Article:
How to Clean a Tattoo
Today’s the day! You got your new tattoo and it is just how you imagined it. Now that you have it, you want it to last, right? This needs to be done through proper aftercare and maintenance. Proper tattoo aftercare helps you avoid infections, allows your tattoo to heal, and the ink to last longer. Here you will learn how to clean a tattoo to keep the work of art in best condition and to avoid infection.
Note: Before getting a tattoo, it is always advisable to make sure your tattoo artist uses new needles and clean equipment.
When Leaving the Tattoo Studio
After finishing a tattoo, a tattooist may add a thin layer of petroleum jelly and place some kind of bandage over the tattoo. Other tattooists might wipe it with a cloth soaked in antibacterial soap and water and wrap it in a plastic or surgical wrap. Other times, tattooists might use a different method. No matter which method your artist uses, make sure that your tattoo is not left exposed and without any measure of care when you leave the studio.
If your tattooist does put a bandage or wrap on your tattoo, keep it on for at least a few hours but preferably up to 24 hours. Make sure the area with the tattoo does not get soaked or wet during that time.
If your tattoo was wrapped in surgical plastic, make sure the inside of the wrap does not steam up. Your tattooist might give you some tips on how to care for your tattoo. So, make sure to stick to the guidelines they provide.
Tattoo Aftercare at Home: Week 1
After 24 hours, remove the bandage and gently wash the tattoo. Here’s how:
- Wash your hands thoroughly (up to 15 seconds).
- Using lukewarm water, collect some water in your hands and pour it over the tattooed area. Softly rub the water over the area until it is damp.
- Use a mild, fragrance-free, antimicrobial soap (e.g., Carex or Dettol). Lather it in your hands and apply it over the damp area. Do not use a washcloth or towel.
- Rinse it and remove all lather.
- Dry it by gently dabbing the area using a clean paper towel.
- Finally, apply a small amount/light layer of ointment, unscented moisturizing cream, or Vaseline. The tattooist may also recommend a product for you to use. Do not put the bandage back on.
- Apply your ointment or moisturizing cream as needed to make sure your tattoo does not dry out.
Repeat this process twice a day to keep your tattoo clean and reduce any risk of infection.
Tattoo Aftercare at Home: 2 to 4 Weeks
For the next month, continue doing the above routine. Here are some things to avoid during this time:
- Wearing tight clothes that might stick to your tattoo. If you cannot avoid clothes that will stick to your tattoo, cover it with cling film or medical tape before getting dressed.
- Direct Sunlight. Try to apply 7% zinc oxide sunscreen daily to avoid direct sunlight exposure or cover your tattoo with clothing or a bandage when going out in the sun.
- Avoid soaking your tattoo in water for at least a month (showers over baths and make sure that area of your body is not directly under the shower’s stream).
- Exposing your tattoo to scalding hot water (such as hot showers, baths, or hot tubs). Not only will it hurt the healing skin, but it can also cause the ink to fade.
What You Should Not Do to Your New Tattoo
- Scratch, peel, or pick at your tattoo (lightly slap it if it is very itchy). If you scratch or pick at it, you can remove the ink or color, or even worse, develop a skin infection.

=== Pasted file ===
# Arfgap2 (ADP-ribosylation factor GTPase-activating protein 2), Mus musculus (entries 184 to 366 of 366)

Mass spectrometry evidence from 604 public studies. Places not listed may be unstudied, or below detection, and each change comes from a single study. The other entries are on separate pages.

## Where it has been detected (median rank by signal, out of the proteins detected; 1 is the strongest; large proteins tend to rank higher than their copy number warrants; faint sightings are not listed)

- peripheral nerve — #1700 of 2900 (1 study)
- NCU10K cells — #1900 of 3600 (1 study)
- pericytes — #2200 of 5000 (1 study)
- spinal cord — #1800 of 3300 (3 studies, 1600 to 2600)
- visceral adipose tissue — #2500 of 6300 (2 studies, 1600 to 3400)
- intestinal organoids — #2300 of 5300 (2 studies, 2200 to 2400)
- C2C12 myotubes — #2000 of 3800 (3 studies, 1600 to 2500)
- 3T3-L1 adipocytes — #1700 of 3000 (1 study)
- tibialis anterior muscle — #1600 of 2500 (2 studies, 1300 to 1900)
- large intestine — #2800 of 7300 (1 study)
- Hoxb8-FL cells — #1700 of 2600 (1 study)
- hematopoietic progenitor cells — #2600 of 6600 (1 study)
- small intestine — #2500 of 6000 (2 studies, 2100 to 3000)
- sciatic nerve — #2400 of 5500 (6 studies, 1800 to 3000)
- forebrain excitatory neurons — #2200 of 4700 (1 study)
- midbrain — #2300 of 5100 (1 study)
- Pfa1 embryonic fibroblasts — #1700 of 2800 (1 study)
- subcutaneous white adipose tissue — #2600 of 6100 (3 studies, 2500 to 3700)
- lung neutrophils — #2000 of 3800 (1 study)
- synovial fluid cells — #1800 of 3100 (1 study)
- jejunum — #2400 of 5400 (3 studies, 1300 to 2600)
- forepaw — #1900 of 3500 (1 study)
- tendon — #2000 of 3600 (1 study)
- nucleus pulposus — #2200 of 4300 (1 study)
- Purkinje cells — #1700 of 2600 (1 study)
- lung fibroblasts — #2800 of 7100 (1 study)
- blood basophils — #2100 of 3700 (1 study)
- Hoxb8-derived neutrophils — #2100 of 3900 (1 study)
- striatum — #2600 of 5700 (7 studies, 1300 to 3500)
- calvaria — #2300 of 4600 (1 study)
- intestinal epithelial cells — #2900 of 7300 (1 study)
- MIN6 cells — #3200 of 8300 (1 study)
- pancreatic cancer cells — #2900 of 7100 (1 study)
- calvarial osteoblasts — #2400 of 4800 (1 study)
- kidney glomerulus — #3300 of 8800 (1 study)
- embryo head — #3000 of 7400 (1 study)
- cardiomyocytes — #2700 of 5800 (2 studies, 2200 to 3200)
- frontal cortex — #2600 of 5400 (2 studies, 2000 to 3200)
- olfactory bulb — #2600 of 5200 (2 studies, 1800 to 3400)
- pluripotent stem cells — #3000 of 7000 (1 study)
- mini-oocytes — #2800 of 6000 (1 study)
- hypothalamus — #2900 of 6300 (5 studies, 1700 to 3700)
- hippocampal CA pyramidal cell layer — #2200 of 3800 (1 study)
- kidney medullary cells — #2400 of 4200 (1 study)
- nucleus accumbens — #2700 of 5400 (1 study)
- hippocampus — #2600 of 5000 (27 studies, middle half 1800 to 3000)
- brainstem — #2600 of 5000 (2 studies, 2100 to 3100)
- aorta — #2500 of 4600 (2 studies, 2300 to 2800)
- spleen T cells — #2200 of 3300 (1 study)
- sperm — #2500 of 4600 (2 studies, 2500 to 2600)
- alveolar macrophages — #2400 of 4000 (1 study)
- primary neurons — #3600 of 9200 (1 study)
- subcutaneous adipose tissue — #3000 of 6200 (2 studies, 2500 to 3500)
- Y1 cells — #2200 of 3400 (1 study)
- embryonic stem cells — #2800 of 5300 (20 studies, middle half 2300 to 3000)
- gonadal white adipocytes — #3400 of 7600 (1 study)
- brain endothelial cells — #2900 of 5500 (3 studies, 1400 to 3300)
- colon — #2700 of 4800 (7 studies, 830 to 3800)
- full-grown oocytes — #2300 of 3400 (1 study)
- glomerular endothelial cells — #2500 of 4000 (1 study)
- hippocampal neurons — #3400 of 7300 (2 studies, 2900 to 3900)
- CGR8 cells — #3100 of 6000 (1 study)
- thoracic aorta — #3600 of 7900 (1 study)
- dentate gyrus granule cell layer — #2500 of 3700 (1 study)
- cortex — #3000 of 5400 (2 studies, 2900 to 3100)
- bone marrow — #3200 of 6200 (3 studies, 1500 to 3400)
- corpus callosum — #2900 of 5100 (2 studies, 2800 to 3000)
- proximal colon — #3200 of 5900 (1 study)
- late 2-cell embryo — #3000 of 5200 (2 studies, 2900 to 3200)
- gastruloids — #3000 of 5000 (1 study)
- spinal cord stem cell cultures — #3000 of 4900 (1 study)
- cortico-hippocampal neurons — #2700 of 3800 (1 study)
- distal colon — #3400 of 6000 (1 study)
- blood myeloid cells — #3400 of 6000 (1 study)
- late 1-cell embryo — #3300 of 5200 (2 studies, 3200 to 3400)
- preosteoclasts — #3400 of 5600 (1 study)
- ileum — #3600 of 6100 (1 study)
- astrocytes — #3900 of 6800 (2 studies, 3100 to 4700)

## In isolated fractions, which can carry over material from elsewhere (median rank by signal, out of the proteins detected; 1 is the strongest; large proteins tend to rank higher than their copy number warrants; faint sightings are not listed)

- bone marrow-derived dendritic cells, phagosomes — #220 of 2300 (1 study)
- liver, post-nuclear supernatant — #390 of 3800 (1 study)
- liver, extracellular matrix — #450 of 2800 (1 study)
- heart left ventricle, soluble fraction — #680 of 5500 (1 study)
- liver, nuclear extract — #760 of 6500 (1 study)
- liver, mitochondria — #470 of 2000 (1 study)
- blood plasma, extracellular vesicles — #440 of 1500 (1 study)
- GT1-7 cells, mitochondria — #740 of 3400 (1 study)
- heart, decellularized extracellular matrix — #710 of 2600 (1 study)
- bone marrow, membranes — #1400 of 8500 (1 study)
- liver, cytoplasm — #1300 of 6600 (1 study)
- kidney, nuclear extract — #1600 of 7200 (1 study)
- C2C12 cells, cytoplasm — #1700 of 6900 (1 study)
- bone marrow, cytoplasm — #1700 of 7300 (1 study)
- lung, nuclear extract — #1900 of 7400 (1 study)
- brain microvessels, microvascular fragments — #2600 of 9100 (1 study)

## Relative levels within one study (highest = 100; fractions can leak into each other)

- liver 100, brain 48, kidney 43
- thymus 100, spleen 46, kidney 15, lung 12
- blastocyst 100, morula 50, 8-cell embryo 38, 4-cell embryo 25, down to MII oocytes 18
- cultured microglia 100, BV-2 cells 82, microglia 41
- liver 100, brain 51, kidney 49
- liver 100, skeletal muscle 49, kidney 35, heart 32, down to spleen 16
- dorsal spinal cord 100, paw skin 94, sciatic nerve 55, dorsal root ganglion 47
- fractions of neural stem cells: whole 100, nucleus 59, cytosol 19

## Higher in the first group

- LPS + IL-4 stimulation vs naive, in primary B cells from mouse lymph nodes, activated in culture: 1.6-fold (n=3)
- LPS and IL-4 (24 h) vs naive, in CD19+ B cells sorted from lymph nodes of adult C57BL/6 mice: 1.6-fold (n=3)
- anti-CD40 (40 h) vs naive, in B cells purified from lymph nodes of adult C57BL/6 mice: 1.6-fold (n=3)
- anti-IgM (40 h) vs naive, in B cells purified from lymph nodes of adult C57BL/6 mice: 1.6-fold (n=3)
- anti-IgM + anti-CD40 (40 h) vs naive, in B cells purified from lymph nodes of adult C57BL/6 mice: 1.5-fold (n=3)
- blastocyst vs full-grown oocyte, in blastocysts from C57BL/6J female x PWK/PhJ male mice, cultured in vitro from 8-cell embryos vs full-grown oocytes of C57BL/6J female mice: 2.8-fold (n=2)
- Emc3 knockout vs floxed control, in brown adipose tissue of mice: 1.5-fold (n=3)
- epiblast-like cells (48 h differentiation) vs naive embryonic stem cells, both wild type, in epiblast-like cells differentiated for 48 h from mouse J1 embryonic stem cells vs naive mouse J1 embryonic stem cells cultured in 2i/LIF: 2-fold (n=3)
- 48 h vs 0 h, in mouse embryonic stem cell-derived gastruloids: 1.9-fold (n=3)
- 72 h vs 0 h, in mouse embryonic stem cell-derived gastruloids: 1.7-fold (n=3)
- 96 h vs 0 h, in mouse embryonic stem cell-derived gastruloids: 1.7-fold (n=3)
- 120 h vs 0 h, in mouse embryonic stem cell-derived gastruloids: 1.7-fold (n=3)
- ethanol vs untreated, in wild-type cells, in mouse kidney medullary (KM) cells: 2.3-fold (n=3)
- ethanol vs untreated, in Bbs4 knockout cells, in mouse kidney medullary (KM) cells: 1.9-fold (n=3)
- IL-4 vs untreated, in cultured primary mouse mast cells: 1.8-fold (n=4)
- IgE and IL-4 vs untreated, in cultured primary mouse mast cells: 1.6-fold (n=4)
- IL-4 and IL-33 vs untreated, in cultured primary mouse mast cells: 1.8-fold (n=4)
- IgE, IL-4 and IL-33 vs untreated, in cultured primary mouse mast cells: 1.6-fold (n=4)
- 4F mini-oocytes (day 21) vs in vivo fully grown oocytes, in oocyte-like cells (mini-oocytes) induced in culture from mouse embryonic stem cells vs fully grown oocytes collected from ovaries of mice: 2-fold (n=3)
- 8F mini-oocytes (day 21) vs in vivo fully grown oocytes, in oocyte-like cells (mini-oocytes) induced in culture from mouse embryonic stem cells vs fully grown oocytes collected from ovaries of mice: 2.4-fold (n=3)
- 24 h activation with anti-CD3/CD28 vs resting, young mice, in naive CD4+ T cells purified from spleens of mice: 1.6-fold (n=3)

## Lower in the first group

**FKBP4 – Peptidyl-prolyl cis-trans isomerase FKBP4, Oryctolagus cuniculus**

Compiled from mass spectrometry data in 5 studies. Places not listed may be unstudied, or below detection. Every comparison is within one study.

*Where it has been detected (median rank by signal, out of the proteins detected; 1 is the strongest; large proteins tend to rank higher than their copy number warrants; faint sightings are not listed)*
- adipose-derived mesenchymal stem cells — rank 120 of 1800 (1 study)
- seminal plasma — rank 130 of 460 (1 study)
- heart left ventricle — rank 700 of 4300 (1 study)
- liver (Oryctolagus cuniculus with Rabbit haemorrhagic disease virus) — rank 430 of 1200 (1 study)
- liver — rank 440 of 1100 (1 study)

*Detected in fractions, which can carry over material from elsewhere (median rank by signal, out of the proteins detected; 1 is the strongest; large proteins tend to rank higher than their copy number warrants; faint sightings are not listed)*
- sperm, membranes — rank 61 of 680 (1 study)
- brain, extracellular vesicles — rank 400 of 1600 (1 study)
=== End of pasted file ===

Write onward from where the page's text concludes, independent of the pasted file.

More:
- Apply perfumes or perfumed body lotion on your tattoo.
- Have your tattoo touched up or get another tattoo over your tattoo for at least four weeks.
- Expose your tattoo to hot water.
- Ignore proper aftercare for your tattoo.
What Do I Do if My Tattoo Gets Infected?
You will notice some scabbing, puffiness, and itching at the site of the tattoo in the first few weeks. If this persists past the first few weeks and you feel like your tattoo might be infected, see a doctor. Do not use over-the-counter medication first without consulting a doctor.
You will know your tattoo is infected if after the first few weeks:
- The swelling/puffiness persists
- It itches uncontrollably
- There is redness around the tattoo design
- There is bleeding in and around the area
- It’s leaking pus or fluid
- The area starts smelling/has a strange odor
Usually, infected tattoos are quite rare as long as proper aftercare is taken. Still, it does happen from time to time. If you feel your tattoo is infected, go back to your tattoo artist and consult a doctor immediately.
When Will My Tattoo Heal?
Tattoos are small, repeated incisions that embed ink in your skin's dermis layer to change its pigmentation. Hence, it is normal to see your tattoo scabbing as it is part of the healing process. Don’t worry if it develops a hard layer, as that is also another sign that it is healing.
Healing times depend on the size and complexity of the tattoo design. Small designs can take about a week or two to heal, whereas bigger, more complex designs can take up to a few months. When I got my tattoo (which is quite small), it took about two weeks to heal. My friend who got a sleeve tattoo took about a month and a half to heal his.
For your tattoo to properly heal, make sure you avoid applying harsh skin products on the area, as this will irritate the skin. After about three to six months, your tattoo should be completely healed.
Long-Term Tattoo Maintenance
After your tattoo has healed, there is not much you need to do to maintain it. However, some things are recommended to keep it from fading.
- Stay hydrated so your skin can stay moisturized — drink plenty of water.
- Wear sunscreen to avoid fading — preferably at least SPF 45.
- Avoid excessive weight loss or gain — this might stretch or distort the tattoo.
- Keep the tattoo clean — do not neglect that area when you bathe.